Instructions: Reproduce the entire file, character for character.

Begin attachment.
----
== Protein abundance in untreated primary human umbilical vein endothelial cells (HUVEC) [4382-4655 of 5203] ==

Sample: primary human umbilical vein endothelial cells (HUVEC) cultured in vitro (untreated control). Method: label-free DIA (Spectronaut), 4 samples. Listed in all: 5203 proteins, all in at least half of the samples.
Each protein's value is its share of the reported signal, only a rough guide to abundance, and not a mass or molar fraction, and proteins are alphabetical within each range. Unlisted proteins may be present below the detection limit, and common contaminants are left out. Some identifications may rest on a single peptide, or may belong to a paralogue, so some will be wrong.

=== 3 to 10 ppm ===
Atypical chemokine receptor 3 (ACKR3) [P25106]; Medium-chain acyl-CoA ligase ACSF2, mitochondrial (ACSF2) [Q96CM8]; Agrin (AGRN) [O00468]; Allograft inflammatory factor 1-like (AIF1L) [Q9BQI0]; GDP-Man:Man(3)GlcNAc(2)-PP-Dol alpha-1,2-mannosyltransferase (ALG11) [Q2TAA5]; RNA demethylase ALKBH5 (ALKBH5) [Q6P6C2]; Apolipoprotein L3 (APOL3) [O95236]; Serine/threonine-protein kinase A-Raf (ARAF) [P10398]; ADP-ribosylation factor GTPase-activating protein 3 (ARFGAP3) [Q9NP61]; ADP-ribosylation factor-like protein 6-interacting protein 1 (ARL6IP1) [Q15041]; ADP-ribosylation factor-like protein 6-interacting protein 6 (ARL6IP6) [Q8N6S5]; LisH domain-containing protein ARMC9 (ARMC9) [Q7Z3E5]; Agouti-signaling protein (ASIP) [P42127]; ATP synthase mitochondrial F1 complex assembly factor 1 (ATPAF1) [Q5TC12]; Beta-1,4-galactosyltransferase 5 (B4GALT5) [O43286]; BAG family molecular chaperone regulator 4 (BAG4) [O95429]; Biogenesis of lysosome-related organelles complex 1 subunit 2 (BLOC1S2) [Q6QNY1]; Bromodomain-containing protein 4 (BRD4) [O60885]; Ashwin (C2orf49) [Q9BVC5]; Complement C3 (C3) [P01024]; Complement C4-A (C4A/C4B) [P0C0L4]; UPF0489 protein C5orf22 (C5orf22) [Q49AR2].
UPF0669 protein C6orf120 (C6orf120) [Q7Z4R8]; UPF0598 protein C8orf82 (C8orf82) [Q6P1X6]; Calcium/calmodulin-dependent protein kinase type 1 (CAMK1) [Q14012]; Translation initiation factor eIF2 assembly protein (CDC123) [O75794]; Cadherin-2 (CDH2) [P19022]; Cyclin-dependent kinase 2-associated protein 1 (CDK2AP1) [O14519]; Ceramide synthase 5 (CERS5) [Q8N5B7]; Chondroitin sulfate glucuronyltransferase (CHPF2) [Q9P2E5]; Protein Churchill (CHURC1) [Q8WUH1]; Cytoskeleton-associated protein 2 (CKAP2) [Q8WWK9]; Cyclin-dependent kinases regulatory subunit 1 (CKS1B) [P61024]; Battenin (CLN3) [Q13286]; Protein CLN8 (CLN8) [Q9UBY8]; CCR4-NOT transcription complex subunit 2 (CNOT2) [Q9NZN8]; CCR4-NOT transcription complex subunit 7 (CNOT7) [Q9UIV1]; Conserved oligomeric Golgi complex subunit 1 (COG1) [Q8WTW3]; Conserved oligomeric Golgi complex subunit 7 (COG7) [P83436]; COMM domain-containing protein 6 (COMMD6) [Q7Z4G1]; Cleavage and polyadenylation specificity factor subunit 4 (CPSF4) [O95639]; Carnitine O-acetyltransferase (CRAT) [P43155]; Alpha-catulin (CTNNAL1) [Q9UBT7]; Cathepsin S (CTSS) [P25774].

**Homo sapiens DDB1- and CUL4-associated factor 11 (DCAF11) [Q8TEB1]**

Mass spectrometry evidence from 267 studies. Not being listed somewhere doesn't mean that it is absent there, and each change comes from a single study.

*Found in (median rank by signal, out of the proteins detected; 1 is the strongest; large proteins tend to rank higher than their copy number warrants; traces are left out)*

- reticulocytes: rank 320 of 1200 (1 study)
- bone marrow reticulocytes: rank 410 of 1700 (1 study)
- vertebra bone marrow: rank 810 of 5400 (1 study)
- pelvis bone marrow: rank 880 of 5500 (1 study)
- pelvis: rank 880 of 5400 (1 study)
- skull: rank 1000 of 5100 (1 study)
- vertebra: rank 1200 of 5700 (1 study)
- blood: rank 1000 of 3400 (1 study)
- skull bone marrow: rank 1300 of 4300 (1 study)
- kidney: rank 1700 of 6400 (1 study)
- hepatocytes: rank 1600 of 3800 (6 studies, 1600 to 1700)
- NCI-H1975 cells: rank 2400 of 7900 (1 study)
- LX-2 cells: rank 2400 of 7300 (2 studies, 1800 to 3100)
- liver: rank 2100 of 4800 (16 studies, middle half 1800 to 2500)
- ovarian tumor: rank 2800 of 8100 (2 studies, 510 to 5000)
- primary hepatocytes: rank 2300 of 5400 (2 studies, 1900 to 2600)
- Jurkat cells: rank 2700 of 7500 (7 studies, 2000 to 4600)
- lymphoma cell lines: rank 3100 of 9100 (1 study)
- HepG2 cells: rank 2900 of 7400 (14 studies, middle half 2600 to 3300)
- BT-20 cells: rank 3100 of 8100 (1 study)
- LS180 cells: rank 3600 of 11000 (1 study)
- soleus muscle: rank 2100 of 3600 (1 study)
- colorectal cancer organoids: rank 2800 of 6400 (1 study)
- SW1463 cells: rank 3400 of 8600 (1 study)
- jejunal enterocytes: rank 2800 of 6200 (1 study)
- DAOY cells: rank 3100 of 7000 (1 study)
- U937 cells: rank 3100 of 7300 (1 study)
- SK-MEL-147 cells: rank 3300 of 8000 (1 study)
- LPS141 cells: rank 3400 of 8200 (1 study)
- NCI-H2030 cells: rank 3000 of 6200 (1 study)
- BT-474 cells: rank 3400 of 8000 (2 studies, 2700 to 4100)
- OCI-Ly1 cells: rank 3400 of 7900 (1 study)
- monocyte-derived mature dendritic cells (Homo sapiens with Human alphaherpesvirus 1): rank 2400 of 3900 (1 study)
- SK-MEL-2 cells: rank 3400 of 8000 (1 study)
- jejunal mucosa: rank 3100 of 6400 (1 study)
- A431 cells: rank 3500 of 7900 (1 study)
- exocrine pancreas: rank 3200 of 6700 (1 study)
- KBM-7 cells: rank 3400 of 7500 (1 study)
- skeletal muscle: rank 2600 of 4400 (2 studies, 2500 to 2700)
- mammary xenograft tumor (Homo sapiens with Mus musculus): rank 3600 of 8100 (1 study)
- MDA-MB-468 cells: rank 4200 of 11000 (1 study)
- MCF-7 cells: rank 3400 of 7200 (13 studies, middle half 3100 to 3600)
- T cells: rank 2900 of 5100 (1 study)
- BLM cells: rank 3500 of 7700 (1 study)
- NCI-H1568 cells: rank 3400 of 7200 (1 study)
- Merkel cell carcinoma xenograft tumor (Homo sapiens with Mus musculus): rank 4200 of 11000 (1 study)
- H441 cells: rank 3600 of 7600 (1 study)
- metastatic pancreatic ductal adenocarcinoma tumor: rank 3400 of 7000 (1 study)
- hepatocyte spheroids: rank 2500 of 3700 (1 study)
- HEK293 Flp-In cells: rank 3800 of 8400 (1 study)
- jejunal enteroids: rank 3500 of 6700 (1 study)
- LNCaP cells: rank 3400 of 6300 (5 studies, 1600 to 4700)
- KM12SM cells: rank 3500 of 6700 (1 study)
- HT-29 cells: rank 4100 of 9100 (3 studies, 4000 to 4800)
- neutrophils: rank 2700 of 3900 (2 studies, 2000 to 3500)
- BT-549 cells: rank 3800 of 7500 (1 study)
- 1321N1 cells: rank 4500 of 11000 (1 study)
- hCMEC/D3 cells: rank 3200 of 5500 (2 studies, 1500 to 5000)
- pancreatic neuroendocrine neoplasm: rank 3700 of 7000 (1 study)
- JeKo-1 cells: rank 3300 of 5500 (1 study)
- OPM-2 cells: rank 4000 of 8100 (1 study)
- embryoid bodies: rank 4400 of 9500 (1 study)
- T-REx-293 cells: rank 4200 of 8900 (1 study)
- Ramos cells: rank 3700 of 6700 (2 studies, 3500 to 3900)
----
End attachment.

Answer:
== Protein abundance in untreated primary human umbilical vein endothelial cells (HUVEC) [4382-4655 of 5203] ==

Sample: primary human umbilical vein endothelial cells (HUVEC) cultured in vitro (untreated control). Method: label-free DIA (Spectronaut), 4 samples. Listed in all: 5203 proteins, all in at least half of the samples.
Each protein's value is its share of the reported signal, only a rough guide to abundance, and not a mass or molar fraction, and proteins are alphabetical within each range. Unlisted proteins may be present below the detection limit, and common contaminants are left out. Some identifications may rest on a single peptide, or may belong to a paralogue, so some will be wrong.

=== 3 to 10 ppm ===
Atypical chemokine receptor 3 (ACKR3) [P25106]; Medium-chain acyl-CoA ligase ACSF2, mitochondrial (ACSF2) [Q96CM8]; Agrin (AGRN) [O00468]; Allograft inflammatory factor 1-like (AIF1L) [Q9BQI0]; GDP-Man:Man(3)GlcNAc(2)-PP-Dol alpha-1,2-mannosyltransferase (ALG11) [Q2TAA5]; RNA demethylase ALKBH5 (ALKBH5) [Q6P6C2]; Apolipoprotein L3 (APOL3) [O95236]; Serine/threonine-protein kinase A-Raf (ARAF) [P10398]; ADP-ribosylation factor GTPase-activating protein 3 (ARFGAP3) [Q9NP61]; ADP-ribosylation factor-like protein 6-interacting protein 1 (ARL6IP1) [Q15041]; ADP-ribosylation factor-like protein 6-interacting protein 6 (ARL6IP6) [Q8N6S5]; LisH domain-containing protein ARMC9 (ARMC9) [Q7Z3E5]; Agouti-signaling protein (ASIP) [P42127]; ATP synthase mitochondrial F1 complex assembly factor 1 (ATPAF1) [Q5TC12]; Beta-1,4-galactosyltransferase 5 (B4GALT5) [O43286]; BAG family molecular chaperone regulator 4 (BAG4) [O95429]; Biogenesis of lysosome-related organelles complex 1 subunit 2 (BLOC1S2) [Q6QNY1]; Bromodomain-containing protein 4 (BRD4) [O60885]; Ashwin (C2orf49) [Q9BVC5]; Complement C3 (C3) [P01024]; Complement C4-A (C4A/C4B) [P0C0L4]; UPF0489 protein C5orf22 (C5orf22) [Q49AR2].
UPF0669 protein C6orf120 (C6orf120) [Q7Z4R8]; UPF0598 protein C8orf82 (C8orf82) [Q6P1X6]; Calcium/calmodulin-dependent protein kinase type 1 (CAMK1) [Q14012]; Translation initiation factor eIF2 assembly protein (CDC123) [O75794]; Cadherin-2 (CDH2) [P19022]; Cyclin-dependent kinase 2-associated protein 1 (CDK2AP1) [O14519]; Ceramide synthase 5 (CERS5) [Q8N5B7]; Chondroitin sulfate glucuronyltransferase (CHPF2) [Q9P2E5]; Protein Churchill (CHURC1) [Q8WUH1]; Cytoskeleton-associated protein 2 (CKAP2) [Q8WWK9]; Cyclin-dependent kinases regulatory subunit 1 (CKS1B) [P61024]; Battenin (CLN3) [Q13286]; Protein CLN8 (CLN8) [Q9UBY8]; CCR4-NOT transcription complex subunit 2 (CNOT2) [Q9NZN8]; CCR4-NOT transcription complex subunit 7 (CNOT7) [Q9UIV1]; Conserved oligomeric Golgi complex subunit 1 (COG1) [Q8WTW3]; Conserved oligomeric Golgi complex subunit 7 (COG7) [P83436]; COMM domain-containing protein 6 (COMMD6) [Q7Z4G1]; Cleavage and polyadenylation specificity factor subunit 4 (CPSF4) [O95639]; Carnitine O-acetyltransferase (CRAT) [P43155]; Alpha-catulin (CTNNAL1) [Q9UBT7]; Cathepsin S (CTSS) [P25774].

**Homo sapiens DDB1- and CUL4-associated factor 11 (DCAF11) [Q8TEB1]**

Mass spectrometry evidence from 267 studies. Not being listed somewhere doesn't mean that it is absent there, and each change comes from a single study.

*Found in (median rank by signal, out of the proteins detected; 1 is the strongest; large proteins tend to rank higher than their copy number warrants; traces are left out)*

- reticulocytes: rank 320 of 1200 (1 study)
- bone marrow reticulocytes: rank 410 of 1700 (1 study)
- vertebra bone marrow: rank 810 of 5400 (1 study)
- pelvis bone marrow: rank 880 of 5500 (1 study)
- pelvis: rank 880 of 5400 (1 study)
- skull: rank 1000 of 5100 (1 study)
- vertebra: rank 1200 of 5700 (1 study)
- blood: rank 1000 of 3400 (1 study)
- skull bone marrow: rank 1300 of 4300 (1 study)
- kidney: rank 1700 of 6400 (1 study)
- hepatocytes: rank 1600 of 3800 (6 studies, 1600 to 1700)
- NCI-H1975 cells: rank 2400 of 7900 (1 study)
- LX-2 cells: rank 2400 of 7300 (2 studies, 1800 to 3100)
- liver: rank 2100 of 4800 (16 studies, middle half 1800 to 2500)
- ovarian tumor: rank 2800 of 8100 (2 studies, 510 to 5000)
- primary hepatocytes: rank 2300 of 5400 (2 studies, 1900 to 2600)
- Jurkat cells: rank 2700 of 7500 (7 studies, 2000 to 4600)
- lymphoma cell lines: rank 3100 of 9100 (1 study)
- HepG2 cells: rank 2900 of 7400 (14 studies, middle half 2600 to 3300)
- BT-20 cells: rank 3100 of 8100 (1 study)
- LS180 cells: rank 3600 of 11000 (1 study)
- soleus muscle: rank 2100 of 3600 (1 study)
- colorectal cancer organoids: rank 2800 of 6400 (1 study)
- SW1463 cells: rank 3400 of 8600 (1 study)
- jejunal enterocytes: rank 2800 of 6200 (1 study)
- DAOY cells: rank 3100 of 7000 (1 study)
- U937 cells: rank 3100 of 7300 (1 study)
- SK-MEL-147 cells: rank 3300 of 8000 (1 study)
- LPS141 cells: rank 3400 of 8200 (1 study)
- NCI-H2030 cells: rank 3000 of 6200 (1 study)
- BT-474 cells: rank 3400 of 8000 (2 studies, 2700 to 4100)
- OCI-Ly1 cells: rank 3400 of 7900 (1 study)
- monocyte-derived mature dendritic cells (Homo sapiens with Human alphaherpesvirus 1): rank 2400 of 3900 (1 study)
- SK-MEL-2 cells: rank 3400 of 8000 (1 study)
- jejunal mucosa: rank 3100 of 6400 (1 study)
- A431 cells: rank 3500 of 7900 (1 study)
- exocrine pancreas: rank 3200 of 6700 (1 study)
- KBM-7 cells: rank 3400 of 7500 (1 study)
- skeletal muscle: rank 2600 of 4400 (2 studies, 2500 to 2700)
- mammary xenograft tumor (Homo sapiens with Mus musculus): rank 3600 of 8100 (1 study)
- MDA-MB-468 cells: rank 4200 of 11000 (1 study)
- MCF-7 cells: rank 3400 of 7200 (13 studies, middle half 3100 to 3600)
- T cells: rank 2900 of 5100 (1 study)
- BLM cells: rank 3500 of 7700 (1 study)
- NCI-H1568 cells: rank 3400 of 7200 (1 study)
- Merkel cell carcinoma xenograft tumor (Homo sapiens with Mus musculus): rank 4200 of 11000 (1 study)
- H441 cells: rank 3600 of 7600 (1 study)
- metastatic pancreatic ductal adenocarcinoma tumor: rank 3400 of 7000 (1 study)
- hepatocyte spheroids: rank 2500 of 3700 (1 study)
- HEK293 Flp-In cells: rank 3800 of 8400 (1 study)
- jejunal enteroids: rank 3500 of 6700 (1 study)
- LNCaP cells: rank 3400 of 6300 (5 studies, 1600 to 4700)
- KM12SM cells: rank 3500 of 6700 (1 study)
- HT-29 cells: rank 4100 of 9100 (3 studies, 4000 to 4800)
- neutrophils: rank 2700 of 3900 (2 studies, 2000 to 3500)
- BT-549 cells: rank 3800 of 7500 (1 study)
- 1321N1 cells: rank 4500 of 11000 (1 study)
- hCMEC/D3 cells: rank 3200 of 5500 (2 studies, 1500 to 5000)
- pancreatic neuroendocrine neoplasm: rank 3700 of 7000 (1 study)
- JeKo-1 cells: rank 3300 of 5500 (1 study)
- OPM-2 cells: rank 4000 of 8100 (1 study)
- embryoid bodies: rank 4400 of 9500 (1 study)
- T-REx-293 cells: rank 4200 of 8900 (1 study)
- Ramos cells: rank 3700 of 6700 (2 studies, 3500 to 3900)